I'm writing you from home sweet home in Riverdale, Edmonton, Alberta. That's right, longtime readers, I live in a house now! It's pretty wonderful, I must say. And with this whole shelter-in-place scene happening, well, the timing really couldn't be better.
It was a four-day drive home from Texas, but I made it back to Canada to reunite with Pamela in Naramata, BC where she was house-sitting, hanging out with her daughter, and making friends with the local peacock.
We had two kinda surreal weeks of self-isolation there in vacationland before heading back to Alberta and gradually settling into the idea of an indefinite stay at home and the weird times ahead. This is gonna be incredibly hard on some folks. I'm thinking especially of people in the developing world, and friends and family in the States, which despite being the richest country in human history, really hasn't got the social safety nets in place to weather something like this. I'm feeling for everyone living paycheque to paycheque, and even more for folks who are homeless or stuck in a home with an abuser. And I'm feeling for everyone whose job has been deemed essential––health care workers, caregivers, grocery clerks, delivery drivers, all the heroes keeping things running while we're holed up––who's contending with work overload on top of the stress of all this. But I'm also counting myself among the lucky ones, to have a place to live and food to eat, and I'm seeing the silver lining in having the first chance in years at actually catching up with myself.
My life's left a lot of loose ends dangling over the past decade or so. It's such a struggle to keep up with emails and cobble together the next tours, while riding whatever tour I'm on, that I rarely find any time to file taxes, organize contacts, submit set lists for royalties, or do a proper job of getting my new releases out into the world. So many planks of my ship have rotted through but gone unreplaced. Well, I'm pleased to report that as of last week, at least one of those shoddy planks is sturdy and new: I've finally got a modern website. Head on over to www.scottcook.net and have a look. If you liked the old one better, I'm not surprised––you're a folk music fan, after all. Ever heard how many folksingers it takes to change a lightbulb? (Just one to change the bulb, and another ninety-nine to write songs about how much better the old bulb was.)
I've been using that snazzy new website to take orders for the new album, and there are three options available: 1) book and CD, 2) book and VINYL, and 3) book with YOUR NAME in it as a sponsor, along with the vinyl or up to 3 CDs of your choice as thanks. That last tier's only available for a limited time, since I'm almost finished the book.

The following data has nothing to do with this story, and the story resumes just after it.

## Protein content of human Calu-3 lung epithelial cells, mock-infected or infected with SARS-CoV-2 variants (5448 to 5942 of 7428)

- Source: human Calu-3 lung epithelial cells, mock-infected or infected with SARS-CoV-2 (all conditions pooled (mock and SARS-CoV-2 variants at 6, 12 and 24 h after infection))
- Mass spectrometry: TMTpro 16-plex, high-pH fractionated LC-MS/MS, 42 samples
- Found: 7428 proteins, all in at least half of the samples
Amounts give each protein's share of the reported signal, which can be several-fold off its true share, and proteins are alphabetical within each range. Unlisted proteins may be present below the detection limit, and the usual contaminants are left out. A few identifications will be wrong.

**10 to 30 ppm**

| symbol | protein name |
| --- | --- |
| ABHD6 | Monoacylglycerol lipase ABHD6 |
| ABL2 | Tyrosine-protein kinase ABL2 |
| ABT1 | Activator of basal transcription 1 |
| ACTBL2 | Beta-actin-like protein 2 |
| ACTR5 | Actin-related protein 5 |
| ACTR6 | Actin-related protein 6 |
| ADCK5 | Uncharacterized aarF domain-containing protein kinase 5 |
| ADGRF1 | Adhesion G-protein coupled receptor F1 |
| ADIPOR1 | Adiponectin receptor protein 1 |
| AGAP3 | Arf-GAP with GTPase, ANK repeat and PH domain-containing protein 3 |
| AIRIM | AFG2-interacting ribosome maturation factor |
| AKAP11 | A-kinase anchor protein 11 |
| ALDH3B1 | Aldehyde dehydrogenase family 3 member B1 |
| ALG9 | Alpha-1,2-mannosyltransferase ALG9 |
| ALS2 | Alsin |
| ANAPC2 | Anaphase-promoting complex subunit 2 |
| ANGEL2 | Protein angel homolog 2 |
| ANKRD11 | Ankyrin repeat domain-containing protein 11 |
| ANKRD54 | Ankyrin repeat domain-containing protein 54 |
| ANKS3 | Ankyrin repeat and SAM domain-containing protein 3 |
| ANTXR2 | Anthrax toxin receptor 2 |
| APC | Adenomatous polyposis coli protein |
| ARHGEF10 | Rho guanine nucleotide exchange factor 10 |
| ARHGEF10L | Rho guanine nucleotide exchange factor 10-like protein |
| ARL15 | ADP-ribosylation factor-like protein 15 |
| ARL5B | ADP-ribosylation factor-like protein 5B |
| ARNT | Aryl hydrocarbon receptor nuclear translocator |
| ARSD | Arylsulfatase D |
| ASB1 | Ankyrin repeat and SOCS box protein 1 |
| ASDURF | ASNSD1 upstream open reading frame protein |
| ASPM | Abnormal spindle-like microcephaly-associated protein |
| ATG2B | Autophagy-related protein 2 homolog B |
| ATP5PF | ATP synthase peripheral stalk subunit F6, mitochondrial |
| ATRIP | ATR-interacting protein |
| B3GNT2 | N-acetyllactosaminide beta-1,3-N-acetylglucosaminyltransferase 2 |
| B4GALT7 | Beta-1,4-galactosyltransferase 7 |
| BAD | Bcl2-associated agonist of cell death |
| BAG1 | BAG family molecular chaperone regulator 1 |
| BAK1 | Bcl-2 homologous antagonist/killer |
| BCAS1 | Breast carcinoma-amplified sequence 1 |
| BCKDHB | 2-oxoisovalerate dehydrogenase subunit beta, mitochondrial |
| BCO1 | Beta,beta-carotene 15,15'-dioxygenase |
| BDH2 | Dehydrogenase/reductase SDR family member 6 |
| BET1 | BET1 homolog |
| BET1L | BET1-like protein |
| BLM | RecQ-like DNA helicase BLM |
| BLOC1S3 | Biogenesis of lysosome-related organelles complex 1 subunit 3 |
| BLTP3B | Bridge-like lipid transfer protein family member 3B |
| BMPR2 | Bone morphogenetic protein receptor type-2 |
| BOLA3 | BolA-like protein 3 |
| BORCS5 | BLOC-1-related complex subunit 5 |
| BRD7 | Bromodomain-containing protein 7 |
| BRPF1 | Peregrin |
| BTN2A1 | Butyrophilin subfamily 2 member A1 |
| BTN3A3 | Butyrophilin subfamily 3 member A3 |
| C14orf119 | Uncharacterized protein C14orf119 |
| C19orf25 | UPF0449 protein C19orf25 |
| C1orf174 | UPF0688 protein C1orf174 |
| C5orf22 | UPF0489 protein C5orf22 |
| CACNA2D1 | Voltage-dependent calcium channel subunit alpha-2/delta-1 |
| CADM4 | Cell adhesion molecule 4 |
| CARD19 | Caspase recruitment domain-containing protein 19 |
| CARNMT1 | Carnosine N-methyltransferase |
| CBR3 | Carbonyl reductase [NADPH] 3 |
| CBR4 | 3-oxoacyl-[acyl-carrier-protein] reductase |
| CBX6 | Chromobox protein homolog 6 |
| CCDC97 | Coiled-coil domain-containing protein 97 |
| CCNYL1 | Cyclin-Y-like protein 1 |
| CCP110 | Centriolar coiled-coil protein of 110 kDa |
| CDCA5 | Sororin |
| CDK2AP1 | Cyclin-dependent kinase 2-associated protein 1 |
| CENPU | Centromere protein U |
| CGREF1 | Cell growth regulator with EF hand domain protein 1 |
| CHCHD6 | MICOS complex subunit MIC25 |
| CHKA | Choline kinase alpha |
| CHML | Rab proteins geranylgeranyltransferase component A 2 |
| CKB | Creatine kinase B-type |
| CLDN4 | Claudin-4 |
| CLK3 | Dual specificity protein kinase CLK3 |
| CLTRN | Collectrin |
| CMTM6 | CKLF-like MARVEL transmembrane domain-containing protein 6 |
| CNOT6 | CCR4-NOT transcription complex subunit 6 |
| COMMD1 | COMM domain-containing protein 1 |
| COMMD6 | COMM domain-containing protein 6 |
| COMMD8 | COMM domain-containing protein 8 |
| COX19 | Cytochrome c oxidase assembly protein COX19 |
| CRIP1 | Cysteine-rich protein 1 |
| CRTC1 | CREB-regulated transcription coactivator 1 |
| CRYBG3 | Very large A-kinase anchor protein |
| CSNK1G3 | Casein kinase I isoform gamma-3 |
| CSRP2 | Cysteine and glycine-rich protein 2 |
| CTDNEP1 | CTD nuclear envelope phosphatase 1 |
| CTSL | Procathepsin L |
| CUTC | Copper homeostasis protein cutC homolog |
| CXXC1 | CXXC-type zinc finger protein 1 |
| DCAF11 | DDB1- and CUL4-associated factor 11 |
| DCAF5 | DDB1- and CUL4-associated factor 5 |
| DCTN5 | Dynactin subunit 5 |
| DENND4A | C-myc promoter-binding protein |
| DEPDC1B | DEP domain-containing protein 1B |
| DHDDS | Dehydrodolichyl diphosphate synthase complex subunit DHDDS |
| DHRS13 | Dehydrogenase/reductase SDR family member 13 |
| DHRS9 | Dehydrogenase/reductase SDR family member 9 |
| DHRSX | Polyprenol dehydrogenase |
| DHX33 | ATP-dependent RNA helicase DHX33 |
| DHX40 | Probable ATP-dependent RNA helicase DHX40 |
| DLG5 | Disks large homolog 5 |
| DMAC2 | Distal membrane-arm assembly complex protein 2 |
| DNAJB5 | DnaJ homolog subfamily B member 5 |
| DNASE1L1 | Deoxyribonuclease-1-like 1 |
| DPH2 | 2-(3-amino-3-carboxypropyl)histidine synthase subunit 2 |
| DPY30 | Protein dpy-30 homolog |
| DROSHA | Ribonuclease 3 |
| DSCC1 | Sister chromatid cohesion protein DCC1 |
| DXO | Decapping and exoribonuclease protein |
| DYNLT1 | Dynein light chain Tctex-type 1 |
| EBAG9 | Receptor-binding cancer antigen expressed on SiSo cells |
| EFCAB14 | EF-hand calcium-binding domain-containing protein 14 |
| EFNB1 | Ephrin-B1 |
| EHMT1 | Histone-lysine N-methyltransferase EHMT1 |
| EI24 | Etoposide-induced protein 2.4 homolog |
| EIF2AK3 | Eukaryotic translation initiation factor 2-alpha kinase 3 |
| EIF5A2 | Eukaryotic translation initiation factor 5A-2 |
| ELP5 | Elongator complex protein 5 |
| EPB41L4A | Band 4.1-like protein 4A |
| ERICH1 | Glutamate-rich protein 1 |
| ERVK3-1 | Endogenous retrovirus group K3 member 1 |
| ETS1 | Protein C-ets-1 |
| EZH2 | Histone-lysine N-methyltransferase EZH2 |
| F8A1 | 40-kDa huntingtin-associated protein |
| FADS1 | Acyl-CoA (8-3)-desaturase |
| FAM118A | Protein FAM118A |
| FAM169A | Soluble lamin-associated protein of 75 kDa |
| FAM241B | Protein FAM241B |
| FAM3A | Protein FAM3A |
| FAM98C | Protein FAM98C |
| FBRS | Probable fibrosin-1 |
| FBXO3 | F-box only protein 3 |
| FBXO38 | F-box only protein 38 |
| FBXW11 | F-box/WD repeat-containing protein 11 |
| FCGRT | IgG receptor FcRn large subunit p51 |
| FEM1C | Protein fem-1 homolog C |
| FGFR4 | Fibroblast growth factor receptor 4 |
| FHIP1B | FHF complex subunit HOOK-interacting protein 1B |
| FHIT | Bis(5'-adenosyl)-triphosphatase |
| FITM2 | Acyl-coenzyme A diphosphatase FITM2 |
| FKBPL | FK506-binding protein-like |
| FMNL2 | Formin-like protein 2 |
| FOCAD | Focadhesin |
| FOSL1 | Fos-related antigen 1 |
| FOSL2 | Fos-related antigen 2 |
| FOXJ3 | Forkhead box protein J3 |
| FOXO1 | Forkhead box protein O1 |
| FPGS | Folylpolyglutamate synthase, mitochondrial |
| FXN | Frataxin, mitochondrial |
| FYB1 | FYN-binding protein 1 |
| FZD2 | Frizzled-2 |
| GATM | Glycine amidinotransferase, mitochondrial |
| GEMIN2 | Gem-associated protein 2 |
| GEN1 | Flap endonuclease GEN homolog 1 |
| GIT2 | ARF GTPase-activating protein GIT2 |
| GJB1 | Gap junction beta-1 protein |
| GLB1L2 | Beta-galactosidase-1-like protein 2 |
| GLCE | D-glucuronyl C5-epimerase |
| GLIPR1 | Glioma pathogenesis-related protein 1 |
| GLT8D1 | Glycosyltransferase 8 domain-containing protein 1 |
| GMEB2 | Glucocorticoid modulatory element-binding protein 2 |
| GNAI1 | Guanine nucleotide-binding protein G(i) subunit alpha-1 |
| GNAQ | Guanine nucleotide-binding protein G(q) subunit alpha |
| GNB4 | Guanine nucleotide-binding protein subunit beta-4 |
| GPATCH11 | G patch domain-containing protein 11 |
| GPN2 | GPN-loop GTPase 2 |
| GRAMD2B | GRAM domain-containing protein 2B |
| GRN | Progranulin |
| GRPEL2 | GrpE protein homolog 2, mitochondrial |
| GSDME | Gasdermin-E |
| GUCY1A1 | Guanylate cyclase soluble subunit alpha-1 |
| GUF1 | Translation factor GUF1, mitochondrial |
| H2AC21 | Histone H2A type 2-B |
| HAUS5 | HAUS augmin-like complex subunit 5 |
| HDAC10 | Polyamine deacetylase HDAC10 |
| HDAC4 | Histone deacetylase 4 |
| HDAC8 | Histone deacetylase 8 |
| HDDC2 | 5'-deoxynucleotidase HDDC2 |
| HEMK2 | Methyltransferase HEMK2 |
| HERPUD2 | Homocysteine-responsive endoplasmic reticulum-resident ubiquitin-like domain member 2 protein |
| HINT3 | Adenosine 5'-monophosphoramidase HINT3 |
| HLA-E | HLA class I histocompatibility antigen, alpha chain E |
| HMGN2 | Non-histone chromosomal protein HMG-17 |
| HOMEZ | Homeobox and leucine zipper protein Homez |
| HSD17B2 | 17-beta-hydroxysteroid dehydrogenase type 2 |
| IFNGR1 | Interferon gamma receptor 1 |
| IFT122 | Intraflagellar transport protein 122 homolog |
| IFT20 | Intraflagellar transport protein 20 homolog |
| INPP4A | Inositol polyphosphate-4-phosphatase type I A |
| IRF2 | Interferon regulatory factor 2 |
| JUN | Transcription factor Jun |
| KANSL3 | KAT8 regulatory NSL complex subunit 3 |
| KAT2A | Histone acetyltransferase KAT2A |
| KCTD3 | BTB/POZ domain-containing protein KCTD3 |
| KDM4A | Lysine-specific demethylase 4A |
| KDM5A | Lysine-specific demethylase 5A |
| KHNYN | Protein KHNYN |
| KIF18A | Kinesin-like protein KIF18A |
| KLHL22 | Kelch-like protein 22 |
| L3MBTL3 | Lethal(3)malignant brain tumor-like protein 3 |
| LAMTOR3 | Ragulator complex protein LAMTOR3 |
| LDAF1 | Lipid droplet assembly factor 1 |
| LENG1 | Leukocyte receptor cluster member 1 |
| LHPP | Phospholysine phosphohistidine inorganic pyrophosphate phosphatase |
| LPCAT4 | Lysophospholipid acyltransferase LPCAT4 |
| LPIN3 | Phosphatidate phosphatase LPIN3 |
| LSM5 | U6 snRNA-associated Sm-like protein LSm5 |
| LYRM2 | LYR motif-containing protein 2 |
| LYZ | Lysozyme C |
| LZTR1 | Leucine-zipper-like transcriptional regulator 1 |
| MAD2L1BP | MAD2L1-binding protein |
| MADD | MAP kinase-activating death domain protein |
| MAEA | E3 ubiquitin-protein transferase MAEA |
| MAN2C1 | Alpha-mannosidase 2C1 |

I'm already honoured and humbled by how many kind folks have stepped up to support this project. When I ask myself what the heck I'm even doing manufacturing thousands of copies of a whopping big book in these uncertain times (and believe me, I ask myself that at least once a day), I remind myself that hundreds of people have already put their money down to show they believe in it. If you're so inclined, and in a position to help, you can join them here:
Since the bulk of the album was recorded in Australia, I decided to work with a local artist friend to give the book a suitably Aussie aesthetic. Cecilia Sharpley lives in Healesville, Victoria, and is one half of the team behind Duckpond House Concerts, just one of the amazing house concert series (not to mention the amazing folk festival!) running in that surprising little music mecca. She uses local eucalypts and other leaves to make eco-friendly prints, drawing the colour out of the leaves themselves, and using the designs for books, lampshades, and clothes, as well as standard prints. You can find her work on her website, and all through the pages of Tangle of Souls.
It's gonna be a thing of beauty, and I really can't wait to get it into your hands! To my Aussie friends who pre-ordered back in October and November, your patience will be rewarded. And for anyone else who wants to get in on this thing before the rest of the world, you can climb on board right here.
A lot of musician friends have been doing online concerts during the quarantine, and Pamela and I did make a couple little virtual appearances while we were in Naramata, for a Poss Music Works fundraiser and for a group of folks from Eugene who've taken their weekly song-sharing circle onto the Zoom Meeting platform for now. We really enjoyed the experience, so we've decided to do another little concert, from our home to yours. If you want to join us, come by my personal Facebook page on Saturday April 11th, 8pm Mountain Standard Time. That'll make it 7pm in Eugene, 10pm in Toronto, noon on Sunday in Melbourne, and 2pm Sunday in Auckland. All hands of our quaran-team will be on deck, including our housemate Elliot Thomas and corginator Foxy.
Just a tip for this and any other online concerts you're tuning in to: if you're having trouble watching on your computer, try your phone.
Wherever you are, I trust you're rising to the unique opportunity and challenge that this time presents us with. Just a reminder, sunshine and birdsong are good for your mental health. So are good old-fashioned phone calls with friends. Same goes for diving into whatever you've been putting off. Online guitar and singing lessons have been giving me lots of joy lately. And so have strangers' smiles from a distance, and all the little kindnesses that mean even more in a time like this.
So much love from our bunker to yours,